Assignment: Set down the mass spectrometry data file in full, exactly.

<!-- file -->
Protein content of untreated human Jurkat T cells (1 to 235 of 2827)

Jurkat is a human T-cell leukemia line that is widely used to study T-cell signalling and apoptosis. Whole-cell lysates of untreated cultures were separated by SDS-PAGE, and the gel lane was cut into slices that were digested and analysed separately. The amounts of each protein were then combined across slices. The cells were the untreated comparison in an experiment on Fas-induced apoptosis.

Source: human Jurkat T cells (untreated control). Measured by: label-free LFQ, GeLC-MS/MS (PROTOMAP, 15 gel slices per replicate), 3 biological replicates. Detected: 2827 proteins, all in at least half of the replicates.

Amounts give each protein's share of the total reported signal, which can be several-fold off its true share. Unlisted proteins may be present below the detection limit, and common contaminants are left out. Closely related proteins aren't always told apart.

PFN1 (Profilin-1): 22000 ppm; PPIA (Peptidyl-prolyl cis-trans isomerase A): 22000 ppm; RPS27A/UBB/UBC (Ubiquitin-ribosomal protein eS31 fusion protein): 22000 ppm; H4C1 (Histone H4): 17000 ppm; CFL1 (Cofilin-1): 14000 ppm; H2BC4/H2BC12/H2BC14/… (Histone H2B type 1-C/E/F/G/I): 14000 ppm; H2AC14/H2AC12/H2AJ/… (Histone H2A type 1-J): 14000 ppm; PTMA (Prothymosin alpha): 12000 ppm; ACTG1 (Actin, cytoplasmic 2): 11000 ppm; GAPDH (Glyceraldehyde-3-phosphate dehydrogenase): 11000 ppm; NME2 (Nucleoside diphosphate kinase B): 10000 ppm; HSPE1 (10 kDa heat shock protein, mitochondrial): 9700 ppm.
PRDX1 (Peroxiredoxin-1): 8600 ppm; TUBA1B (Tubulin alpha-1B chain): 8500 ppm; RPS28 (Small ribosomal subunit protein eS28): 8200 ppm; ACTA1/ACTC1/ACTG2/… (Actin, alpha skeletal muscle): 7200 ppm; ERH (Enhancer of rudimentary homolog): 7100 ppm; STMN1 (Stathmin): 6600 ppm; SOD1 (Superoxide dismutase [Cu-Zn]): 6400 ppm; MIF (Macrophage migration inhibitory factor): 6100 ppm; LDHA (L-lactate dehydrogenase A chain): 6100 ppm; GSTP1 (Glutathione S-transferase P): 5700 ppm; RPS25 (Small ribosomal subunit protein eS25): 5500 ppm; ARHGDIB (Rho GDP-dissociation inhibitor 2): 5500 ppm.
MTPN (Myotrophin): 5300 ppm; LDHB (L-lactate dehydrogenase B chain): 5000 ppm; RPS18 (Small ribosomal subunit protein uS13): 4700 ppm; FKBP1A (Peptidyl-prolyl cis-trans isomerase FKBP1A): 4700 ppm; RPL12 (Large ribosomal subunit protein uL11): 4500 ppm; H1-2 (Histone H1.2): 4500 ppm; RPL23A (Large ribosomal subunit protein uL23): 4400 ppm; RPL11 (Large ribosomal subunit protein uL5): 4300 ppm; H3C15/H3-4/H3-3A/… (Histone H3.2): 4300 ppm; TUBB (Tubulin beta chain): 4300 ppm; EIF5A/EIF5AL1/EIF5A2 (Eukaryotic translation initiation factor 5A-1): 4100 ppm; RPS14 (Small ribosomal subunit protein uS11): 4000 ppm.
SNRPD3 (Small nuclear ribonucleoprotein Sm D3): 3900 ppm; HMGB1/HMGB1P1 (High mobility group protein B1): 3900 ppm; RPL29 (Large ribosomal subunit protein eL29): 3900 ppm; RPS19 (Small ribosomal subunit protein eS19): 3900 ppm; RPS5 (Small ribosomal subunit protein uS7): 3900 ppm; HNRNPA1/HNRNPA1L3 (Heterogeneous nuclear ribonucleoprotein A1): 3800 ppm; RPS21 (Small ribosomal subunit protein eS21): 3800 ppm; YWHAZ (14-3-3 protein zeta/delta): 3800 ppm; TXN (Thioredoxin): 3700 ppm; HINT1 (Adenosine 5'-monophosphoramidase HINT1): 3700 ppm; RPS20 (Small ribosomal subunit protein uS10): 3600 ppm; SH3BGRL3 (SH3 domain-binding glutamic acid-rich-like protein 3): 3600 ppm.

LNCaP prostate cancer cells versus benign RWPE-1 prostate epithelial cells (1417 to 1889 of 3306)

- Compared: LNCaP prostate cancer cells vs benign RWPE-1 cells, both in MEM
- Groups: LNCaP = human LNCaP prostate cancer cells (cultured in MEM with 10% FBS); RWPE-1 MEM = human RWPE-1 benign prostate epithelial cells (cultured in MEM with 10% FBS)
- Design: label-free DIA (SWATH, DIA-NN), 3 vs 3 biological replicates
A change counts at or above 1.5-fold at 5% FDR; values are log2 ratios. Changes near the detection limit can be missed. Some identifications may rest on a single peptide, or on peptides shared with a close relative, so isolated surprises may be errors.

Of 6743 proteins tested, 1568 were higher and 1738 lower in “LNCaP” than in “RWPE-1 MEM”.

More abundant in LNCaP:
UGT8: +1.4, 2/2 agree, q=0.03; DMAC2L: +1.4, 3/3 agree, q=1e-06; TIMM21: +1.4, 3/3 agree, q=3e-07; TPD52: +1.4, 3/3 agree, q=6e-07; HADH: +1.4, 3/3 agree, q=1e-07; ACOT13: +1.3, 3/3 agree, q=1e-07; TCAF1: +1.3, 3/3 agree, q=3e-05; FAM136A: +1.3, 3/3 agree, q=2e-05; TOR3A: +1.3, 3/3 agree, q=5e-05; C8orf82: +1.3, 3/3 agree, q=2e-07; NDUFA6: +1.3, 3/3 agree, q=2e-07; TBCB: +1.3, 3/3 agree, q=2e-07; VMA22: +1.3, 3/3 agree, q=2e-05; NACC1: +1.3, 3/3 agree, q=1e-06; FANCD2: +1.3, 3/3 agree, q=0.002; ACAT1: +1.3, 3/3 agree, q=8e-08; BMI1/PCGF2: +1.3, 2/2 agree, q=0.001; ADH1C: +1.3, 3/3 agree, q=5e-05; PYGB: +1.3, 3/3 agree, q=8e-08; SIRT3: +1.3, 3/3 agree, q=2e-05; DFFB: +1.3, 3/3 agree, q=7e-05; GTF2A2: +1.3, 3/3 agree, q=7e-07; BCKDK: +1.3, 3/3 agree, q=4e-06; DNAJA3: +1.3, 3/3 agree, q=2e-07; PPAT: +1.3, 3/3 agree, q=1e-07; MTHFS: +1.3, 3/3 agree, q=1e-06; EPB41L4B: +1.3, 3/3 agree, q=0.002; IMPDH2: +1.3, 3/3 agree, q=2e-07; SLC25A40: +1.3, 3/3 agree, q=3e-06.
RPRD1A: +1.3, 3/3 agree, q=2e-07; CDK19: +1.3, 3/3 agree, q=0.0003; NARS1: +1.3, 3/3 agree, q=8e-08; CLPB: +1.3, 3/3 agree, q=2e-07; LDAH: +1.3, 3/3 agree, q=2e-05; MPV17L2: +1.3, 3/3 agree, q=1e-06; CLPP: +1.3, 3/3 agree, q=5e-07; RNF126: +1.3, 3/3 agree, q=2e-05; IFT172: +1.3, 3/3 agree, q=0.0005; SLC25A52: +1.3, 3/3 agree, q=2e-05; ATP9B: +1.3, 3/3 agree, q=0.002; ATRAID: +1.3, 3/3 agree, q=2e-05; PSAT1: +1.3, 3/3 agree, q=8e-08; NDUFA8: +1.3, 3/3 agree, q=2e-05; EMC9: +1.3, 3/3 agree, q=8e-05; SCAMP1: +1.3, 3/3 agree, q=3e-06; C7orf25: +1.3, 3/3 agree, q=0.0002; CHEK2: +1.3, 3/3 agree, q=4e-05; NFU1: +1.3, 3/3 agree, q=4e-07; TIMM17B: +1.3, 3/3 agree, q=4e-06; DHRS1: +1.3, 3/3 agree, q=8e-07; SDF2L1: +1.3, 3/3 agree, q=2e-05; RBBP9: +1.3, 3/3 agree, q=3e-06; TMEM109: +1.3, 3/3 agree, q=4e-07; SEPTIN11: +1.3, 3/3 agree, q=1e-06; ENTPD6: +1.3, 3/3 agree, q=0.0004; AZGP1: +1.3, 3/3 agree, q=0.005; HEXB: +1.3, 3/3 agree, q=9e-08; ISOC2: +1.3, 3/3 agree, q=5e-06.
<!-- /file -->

Protein content of untreated human Jurkat T cells (1 to 235 of 2827)

Jurkat is a human T-cell leukemia line that is widely used to study T-cell signalling and apoptosis. Whole-cell lysates of untreated cultures were separated by SDS-PAGE, and the gel lane was cut into slices that were digested and analysed separately. The amounts of each protein were then combined across slices. The cells were the untreated comparison in an experiment on Fas-induced apoptosis.

Source: human Jurkat T cells (untreated control). Measured by: label-free LFQ, GeLC-MS/MS (PROTOMAP, 15 gel slices per replicate), 3 biological replicates. Detected: 2827 proteins, all in at least half of the replicates.

Amounts give each protein's share of the total reported signal, which can be several-fold off its true share. Unlisted proteins may be present below the detection limit, and common contaminants are left out. Closely related proteins aren't always told apart.

PFN1 (Profilin-1): 22000 ppm; PPIA (Peptidyl-prolyl cis-trans isomerase A): 22000 ppm; RPS27A/UBB/UBC (Ubiquitin-ribosomal protein eS31 fusion protein): 22000 ppm; H4C1 (Histone H4): 17000 ppm; CFL1 (Cofilin-1): 14000 ppm; H2BC4/H2BC12/H2BC14/… (Histone H2B type 1-C/E/F/G/I): 14000 ppm; H2AC14/H2AC12/H2AJ/… (Histone H2A type 1-J): 14000 ppm; PTMA (Prothymosin alpha): 12000 ppm; ACTG1 (Actin, cytoplasmic 2): 11000 ppm; GAPDH (Glyceraldehyde-3-phosphate dehydrogenase): 11000 ppm; NME2 (Nucleoside diphosphate kinase B): 10000 ppm; HSPE1 (10 kDa heat shock protein, mitochondrial): 9700 ppm.
PRDX1 (Peroxiredoxin-1): 8600 ppm; TUBA1B (Tubulin alpha-1B chain): 8500 ppm; RPS28 (Small ribosomal subunit protein eS28): 8200 ppm; ACTA1/ACTC1/ACTG2/… (Actin, alpha skeletal muscle): 7200 ppm; ERH (Enhancer of rudimentary homolog): 7100 ppm; STMN1 (Stathmin): 6600 ppm; SOD1 (Superoxide dismutase [Cu-Zn]): 6400 ppm; MIF (Macrophage migration inhibitory factor): 6100 ppm; LDHA (L-lactate dehydrogenase A chain): 6100 ppm; GSTP1 (Glutathione S-transferase P): 5700 ppm; RPS25 (Small ribosomal subunit protein eS25): 5500 ppm; ARHGDIB (Rho GDP-dissociation inhibitor 2): 5500 ppm.
MTPN (Myotrophin): 5300 ppm; LDHB (L-lactate dehydrogenase B chain): 5000 ppm; RPS18 (Small ribosomal subunit protein uS13): 4700 ppm; FKBP1A (Peptidyl-prolyl cis-trans isomerase FKBP1A): 4700 ppm; RPL12 (Large ribosomal subunit protein uL11): 4500 ppm; H1-2 (Histone H1.2): 4500 ppm; RPL23A (Large ribosomal subunit protein uL23): 4400 ppm; RPL11 (Large ribosomal subunit protein uL5): 4300 ppm; H3C15/H3-4/H3-3A/… (Histone H3.2): 4300 ppm; TUBB (Tubulin beta chain): 4300 ppm; EIF5A/EIF5AL1/EIF5A2 (Eukaryotic translation initiation factor 5A-1): 4100 ppm; RPS14 (Small ribosomal subunit protein uS11): 4000 ppm.
SNRPD3 (Small nuclear ribonucleoprotein Sm D3): 3900 ppm; HMGB1/HMGB1P1 (High mobility group protein B1): 3900 ppm; RPL29 (Large ribosomal subunit protein eL29): 3900 ppm; RPS19 (Small ribosomal subunit protein eS19): 3900 ppm; RPS5 (Small ribosomal subunit protein uS7): 3900 ppm; HNRNPA1/HNRNPA1L3 (Heterogeneous nuclear ribonucleoprotein A1): 3800 ppm; RPS21 (Small ribosomal subunit protein eS21): 3800 ppm; YWHAZ (14-3-3 protein zeta/delta): 3800 ppm; TXN (Thioredoxin): 3700 ppm; HINT1 (Adenosine 5'-monophosphoramidase HINT1): 3700 ppm; RPS20 (Small ribosomal subunit protein uS10): 3600 ppm; SH3BGRL3 (SH3 domain-binding glutamic acid-rich-like protein 3): 3600 ppm.

LNCaP prostate cancer cells versus benign RWPE-1 prostate epithelial cells (1417 to 1889 of 3306)

- Compared: LNCaP prostate cancer cells vs benign RWPE-1 cells, both in MEM
- Groups: LNCaP = human LNCaP prostate cancer cells (cultured in MEM with 10% FBS); RWPE-1 MEM = human RWPE-1 benign prostate epithelial cells (cultured in MEM with 10% FBS)
- Design: label-free DIA (SWATH, DIA-NN), 3 vs 3 biological replicates
A change counts at or above 1.5-fold at 5% FDR; values are log2 ratios. Changes near the detection limit can be missed. Some identifications may rest on a single peptide, or on peptides shared with a close relative, so isolated surprises may be errors.

Of 6743 proteins tested, 1568 were higher and 1738 lower in “LNCaP” than in “RWPE-1 MEM”.

More abundant in LNCaP:
UGT8: +1.4, 2/2 agree, q=0.03; DMAC2L: +1.4, 3/3 agree, q=1e-06; TIMM21: +1.4, 3/3 agree, q=3e-07; TPD52: +1.4, 3/3 agree, q=6e-07; HADH: +1.4, 3/3 agree, q=1e-07; ACOT13: +1.3, 3/3 agree, q=1e-07; TCAF1: +1.3, 3/3 agree, q=3e-05; FAM136A: +1.3, 3/3 agree, q=2e-05; TOR3A: +1.3, 3/3 agree, q=5e-05; C8orf82: +1.3, 3/3 agree, q=2e-07; NDUFA6: +1.3, 3/3 agree, q=2e-07; TBCB: +1.3, 3/3 agree, q=2e-07; VMA22: +1.3, 3/3 agree, q=2e-05; NACC1: +1.3, 3/3 agree, q=1e-06; FANCD2: +1.3, 3/3 agree, q=0.002; ACAT1: +1.3, 3/3 agree, q=8e-08; BMI1/PCGF2: +1.3, 2/2 agree, q=0.001; ADH1C: +1.3, 3/3 agree, q=5e-05; PYGB: +1.3, 3/3 agree, q=8e-08; SIRT3: +1.3, 3/3 agree, q=2e-05; DFFB: +1.3, 3/3 agree, q=7e-05; GTF2A2: +1.3, 3/3 agree, q=7e-07; BCKDK: +1.3, 3/3 agree, q=4e-06; DNAJA3: +1.3, 3/3 agree, q=2e-07; PPAT: +1.3, 3/3 agree, q=1e-07; MTHFS: +1.3, 3/3 agree, q=1e-06; EPB41L4B: +1.3, 3/3 agree, q=0.002; IMPDH2: +1.3, 3/3 agree, q=2e-07; SLC25A40: +1.3, 3/3 agree, q=3e-06.
RPRD1A: +1.3, 3/3 agree, q=2e-07; CDK19: +1.3, 3/3 agree, q=0.0003; NARS1: +1.3, 3/3 agree, q=8e-08; CLPB: +1.3, 3/3 agree, q=2e-07; LDAH: +1.3, 3/3 agree, q=2e-05; MPV17L2: +1.3, 3/3 agree, q=1e-06; CLPP: +1.3, 3/3 agree, q=5e-07; RNF126: +1.3, 3/3 agree, q=2e-05; IFT172: +1.3, 3/3 agree, q=0.0005; SLC25A52: +1.3, 3/3 agree, q=2e-05; ATP9B: +1.3, 3/3 agree, q=0.002; ATRAID: +1.3, 3/3 agree, q=2e-05; PSAT1: +1.3, 3/3 agree, q=8e-08; NDUFA8: +1.3, 3/3 agree, q=2e-05; EMC9: +1.3, 3/3 agree, q=8e-05; SCAMP1: +1.3, 3/3 agree, q=3e-06; C7orf25: +1.3, 3/3 agree, q=0.0002; CHEK2: +1.3, 3/3 agree, q=4e-05; NFU1: +1.3, 3/3 agree, q=4e-07; TIMM17B: +1.3, 3/3 agree, q=4e-06; DHRS1: +1.3, 3/3 agree, q=8e-07; SDF2L1: +1.3, 3/3 agree, q=2e-05; RBBP9: +1.3, 3/3 agree, q=3e-06; TMEM109: +1.3, 3/3 agree, q=4e-07; SEPTIN11: +1.3, 3/3 agree, q=1e-06; ENTPD6: +1.3, 3/3 agree, q=0.0004; AZGP1: +1.3, 3/3 agree, q=0.005; HEXB: +1.3, 3/3 agree, q=9e-08; ISOC2: +1.3, 3/3 agree, q=5e-06.